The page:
Feast of the Epiphany [a] January 8, 2017

Engaging Faith | Tue, Jan 3, 2017

By John Bucki, S.J.
Source: Education for Justice

Feast of the Epiphany [a]

January 8, 2017


Isaiah 60:1-6

Ephesians 3:2-3a, 5-6

Matthew 2:1-12



January 7: Orthodox Christmas Day

January 8: Epiphany of the Lord 

January 8-14: National Migration Week (

January 11: National Human Trafficking Awareness Day

January 15: 103rd World Day of Migrants and Refugees 

January 16: Dr. Martin Luther King, Jr. Day



“We belong to one human family. As such we have mutual obligations to promote the rights and development of all people across communities, nations, and the world, irrespective of national boundaries. In particular, the rich nations have responsibility toward the poor nations, and the structures of the international order must reflect justice.”

-Edward DeBerri and James Hug, Catholic Social Teaching: Our Best Kept Secret, 24

In the course of twenty centuries of history, the generations of Christians have periodically faced various obstacles to this universal Mission. Despite such adversities, the Church constantly renews her deepest inspiration, that which comes to her directly from the Lord: To the whole world! To all creation! Right to the ends of the earth!

-Paul VI, Evangelii Nuntiandi, 50

The migrant is a human person who possesses fundamental, inalienable rights that must be respected by everyone and in every circumstance.

-Benedict XVI, 2010 Message for the World Day of Migrant and Refugees

Asylum seekers, who fled from persecution, violence and situations that put their life at risk, stand in need of our understanding and welcome, of respect for their human dignity and rights, as well as awareness of their duties. 

-Benedict XVI, 2011 Message for World Day of Migrant and Refugees

There has been a tragic rise in the number of migrants seeking to flee from the growing poverty caused by environmental degradation.

-Pope Francis, Laudato Si’, 25

Small yet strong in the love of God, like Saint Francis of Assisi, all of us, as Christians, are called to watch over and protect the fragile world in which we live, and all its peoples. 

-Pope Francis, Evangelii Gaudium, 216


Thoughts for Your Consideration

Pope Francis writes for the upcoming World Day for Migrants and Refugees: “Migration today is not a phenomenon limited to some areas of the planet. It affects all continents and is growing into a tragic situation of global proportions. Not only does this concern those looking for dignified work or better living conditions, but also men and women, the elderly and children, who are forced to leave their homes in the hope of finding safety, peace and security.”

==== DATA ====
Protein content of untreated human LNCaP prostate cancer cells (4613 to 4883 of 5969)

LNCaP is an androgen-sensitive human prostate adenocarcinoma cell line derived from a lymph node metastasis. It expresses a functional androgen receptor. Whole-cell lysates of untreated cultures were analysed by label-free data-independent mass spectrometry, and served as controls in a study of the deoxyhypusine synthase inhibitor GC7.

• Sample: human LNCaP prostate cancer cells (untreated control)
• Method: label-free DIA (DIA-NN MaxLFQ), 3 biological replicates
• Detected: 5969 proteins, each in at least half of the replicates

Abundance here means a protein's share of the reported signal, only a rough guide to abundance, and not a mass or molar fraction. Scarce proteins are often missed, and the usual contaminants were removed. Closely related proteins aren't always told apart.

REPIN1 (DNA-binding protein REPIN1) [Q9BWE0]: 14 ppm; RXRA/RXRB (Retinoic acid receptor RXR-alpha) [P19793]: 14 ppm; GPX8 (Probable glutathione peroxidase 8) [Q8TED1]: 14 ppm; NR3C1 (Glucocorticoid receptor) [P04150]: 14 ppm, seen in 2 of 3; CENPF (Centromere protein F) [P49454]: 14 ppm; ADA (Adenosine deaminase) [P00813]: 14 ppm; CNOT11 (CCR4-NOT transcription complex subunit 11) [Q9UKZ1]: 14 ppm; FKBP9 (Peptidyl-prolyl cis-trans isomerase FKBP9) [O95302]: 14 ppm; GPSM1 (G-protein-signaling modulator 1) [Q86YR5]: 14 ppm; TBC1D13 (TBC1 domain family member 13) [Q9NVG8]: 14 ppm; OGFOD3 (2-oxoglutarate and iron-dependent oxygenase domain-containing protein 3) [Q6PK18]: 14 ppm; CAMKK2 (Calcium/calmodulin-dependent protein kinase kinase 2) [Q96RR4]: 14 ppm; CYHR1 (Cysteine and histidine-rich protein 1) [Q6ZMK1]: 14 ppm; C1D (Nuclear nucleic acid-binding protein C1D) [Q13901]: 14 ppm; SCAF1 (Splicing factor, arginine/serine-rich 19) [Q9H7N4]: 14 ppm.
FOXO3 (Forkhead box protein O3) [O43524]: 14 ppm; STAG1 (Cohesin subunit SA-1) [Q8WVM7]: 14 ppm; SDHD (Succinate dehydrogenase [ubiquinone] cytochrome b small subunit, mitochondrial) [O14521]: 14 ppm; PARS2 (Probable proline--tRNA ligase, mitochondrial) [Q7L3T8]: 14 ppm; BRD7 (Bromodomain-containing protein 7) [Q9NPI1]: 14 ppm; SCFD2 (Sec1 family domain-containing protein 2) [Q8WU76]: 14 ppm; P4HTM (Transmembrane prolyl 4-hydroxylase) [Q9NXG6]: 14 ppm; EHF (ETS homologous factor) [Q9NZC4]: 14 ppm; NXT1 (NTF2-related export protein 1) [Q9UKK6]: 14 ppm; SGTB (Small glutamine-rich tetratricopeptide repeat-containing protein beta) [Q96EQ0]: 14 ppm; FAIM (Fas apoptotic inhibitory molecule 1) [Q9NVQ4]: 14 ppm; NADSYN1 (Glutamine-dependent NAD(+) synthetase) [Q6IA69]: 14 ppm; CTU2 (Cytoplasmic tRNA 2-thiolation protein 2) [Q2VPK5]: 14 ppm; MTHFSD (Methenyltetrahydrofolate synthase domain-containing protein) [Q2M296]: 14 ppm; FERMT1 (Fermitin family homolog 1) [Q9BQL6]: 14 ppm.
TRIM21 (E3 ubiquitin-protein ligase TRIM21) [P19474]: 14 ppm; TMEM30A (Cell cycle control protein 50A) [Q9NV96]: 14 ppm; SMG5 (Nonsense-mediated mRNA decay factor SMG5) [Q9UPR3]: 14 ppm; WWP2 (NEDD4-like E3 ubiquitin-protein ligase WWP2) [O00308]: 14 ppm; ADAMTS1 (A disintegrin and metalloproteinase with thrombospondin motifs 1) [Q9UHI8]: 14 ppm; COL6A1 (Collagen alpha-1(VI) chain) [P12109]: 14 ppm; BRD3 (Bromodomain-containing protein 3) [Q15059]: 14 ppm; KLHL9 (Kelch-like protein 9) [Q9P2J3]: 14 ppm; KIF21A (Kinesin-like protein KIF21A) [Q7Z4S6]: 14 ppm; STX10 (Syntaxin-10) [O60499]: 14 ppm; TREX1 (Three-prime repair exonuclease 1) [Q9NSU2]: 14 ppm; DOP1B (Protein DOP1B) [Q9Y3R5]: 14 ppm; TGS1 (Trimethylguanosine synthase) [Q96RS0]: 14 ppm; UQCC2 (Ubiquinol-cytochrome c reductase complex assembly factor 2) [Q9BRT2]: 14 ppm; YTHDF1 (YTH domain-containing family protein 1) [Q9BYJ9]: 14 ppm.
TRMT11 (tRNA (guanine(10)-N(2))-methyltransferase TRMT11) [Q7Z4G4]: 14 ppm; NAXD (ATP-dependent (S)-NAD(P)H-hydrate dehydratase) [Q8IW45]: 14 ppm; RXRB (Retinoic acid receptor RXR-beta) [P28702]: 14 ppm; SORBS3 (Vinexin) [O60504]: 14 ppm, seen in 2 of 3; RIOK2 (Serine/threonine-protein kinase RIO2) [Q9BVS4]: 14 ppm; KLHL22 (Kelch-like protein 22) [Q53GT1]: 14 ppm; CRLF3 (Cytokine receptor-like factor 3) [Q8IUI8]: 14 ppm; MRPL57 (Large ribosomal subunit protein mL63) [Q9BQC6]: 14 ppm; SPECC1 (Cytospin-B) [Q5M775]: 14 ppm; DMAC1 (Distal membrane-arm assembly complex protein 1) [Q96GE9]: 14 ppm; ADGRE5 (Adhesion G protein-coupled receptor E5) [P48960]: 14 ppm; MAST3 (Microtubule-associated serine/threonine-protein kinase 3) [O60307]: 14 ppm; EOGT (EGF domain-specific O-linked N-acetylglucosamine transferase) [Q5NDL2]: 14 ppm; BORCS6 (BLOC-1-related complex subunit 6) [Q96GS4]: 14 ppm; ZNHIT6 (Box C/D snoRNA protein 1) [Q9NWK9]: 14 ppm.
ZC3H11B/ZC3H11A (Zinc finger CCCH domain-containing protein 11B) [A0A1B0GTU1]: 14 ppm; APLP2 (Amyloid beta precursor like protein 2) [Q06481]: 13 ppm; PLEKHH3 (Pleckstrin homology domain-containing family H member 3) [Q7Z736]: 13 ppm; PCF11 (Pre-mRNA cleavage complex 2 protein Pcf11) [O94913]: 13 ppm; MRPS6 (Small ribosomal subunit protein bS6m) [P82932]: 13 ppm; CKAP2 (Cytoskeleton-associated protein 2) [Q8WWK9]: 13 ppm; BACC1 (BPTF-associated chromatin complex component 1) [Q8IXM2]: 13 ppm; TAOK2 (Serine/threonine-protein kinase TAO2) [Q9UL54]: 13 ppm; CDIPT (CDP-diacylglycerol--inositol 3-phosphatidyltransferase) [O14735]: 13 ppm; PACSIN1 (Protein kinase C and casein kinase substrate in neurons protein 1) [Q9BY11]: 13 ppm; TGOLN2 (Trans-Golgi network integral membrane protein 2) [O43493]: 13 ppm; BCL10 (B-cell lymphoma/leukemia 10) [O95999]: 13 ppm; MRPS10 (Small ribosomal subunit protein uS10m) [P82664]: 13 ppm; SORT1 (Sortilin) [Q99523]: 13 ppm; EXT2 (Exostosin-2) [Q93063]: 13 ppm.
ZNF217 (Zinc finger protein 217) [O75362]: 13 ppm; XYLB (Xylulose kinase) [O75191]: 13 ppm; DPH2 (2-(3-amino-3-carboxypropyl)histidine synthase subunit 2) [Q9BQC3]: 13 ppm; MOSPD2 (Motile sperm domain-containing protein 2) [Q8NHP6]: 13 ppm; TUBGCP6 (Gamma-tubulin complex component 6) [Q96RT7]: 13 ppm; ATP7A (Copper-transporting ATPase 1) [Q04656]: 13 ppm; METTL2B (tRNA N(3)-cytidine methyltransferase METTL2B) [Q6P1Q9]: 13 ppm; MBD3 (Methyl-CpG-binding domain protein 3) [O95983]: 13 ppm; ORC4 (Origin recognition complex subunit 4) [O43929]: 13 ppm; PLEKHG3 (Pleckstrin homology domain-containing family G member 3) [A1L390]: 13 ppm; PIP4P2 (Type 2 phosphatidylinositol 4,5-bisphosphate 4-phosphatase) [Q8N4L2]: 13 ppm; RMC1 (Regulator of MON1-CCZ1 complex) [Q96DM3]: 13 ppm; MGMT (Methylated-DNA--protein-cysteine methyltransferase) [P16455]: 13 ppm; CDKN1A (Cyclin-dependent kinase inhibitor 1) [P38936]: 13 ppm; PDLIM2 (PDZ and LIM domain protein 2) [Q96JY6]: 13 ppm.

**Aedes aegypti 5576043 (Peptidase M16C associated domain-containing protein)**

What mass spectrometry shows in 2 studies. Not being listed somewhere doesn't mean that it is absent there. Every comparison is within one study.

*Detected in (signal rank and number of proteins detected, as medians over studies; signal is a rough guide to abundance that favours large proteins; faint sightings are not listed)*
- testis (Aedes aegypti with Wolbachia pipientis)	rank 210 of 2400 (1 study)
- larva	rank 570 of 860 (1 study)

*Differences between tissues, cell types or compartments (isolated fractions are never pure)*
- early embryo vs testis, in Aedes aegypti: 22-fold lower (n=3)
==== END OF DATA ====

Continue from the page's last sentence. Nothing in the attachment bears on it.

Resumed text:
The celebration of Epiphany reminds us that we are all one family. The magi are not Jews, but they seek the Christ as do the Jewish people. Christ is a light for the whole world.  Christ calls together the whole world and all its peoples.  Christ calls for a healing of divisions and openness to learn from all people.  Christ calls for a just world order – trade policies that respect the economic opportunities of all people especially the poor – environmental policies that respect the world that we all share together – spending policies that respond to human needs – investment in human needs rather than the weapons of war – a world that lives in an environmentally sustainable way -- a greater equality in sharing the fruits of our work and our earth -- a hospitality to refugees and migrants.

The Feast of the Epiphany invites us to celebrate the wonderful reality that Jesus came as a light to all people, not just to some subset of the human race. Thus, the categorical exclusion of anyone contradicts the good news of Jesus Christ.  Racism, stereotyping, discrimination, xenophobia, Islamophobia, ethnic violence, extreme income & asset inequality are all wrong.

The behavior of Herod reflects the behavior of one who is afraid. The news about a new child to be “king” threatens his kingship. Rather than learning from the wisdom of the foreign visitors, he is afraid, and seeks to destroy what they came to discover. 

To read the rest of this reflection from John Bucki, S.J., as well as his reflection questions, faith in action links, prayers of intercession, and prayer meditations, become a member of Education for Justice:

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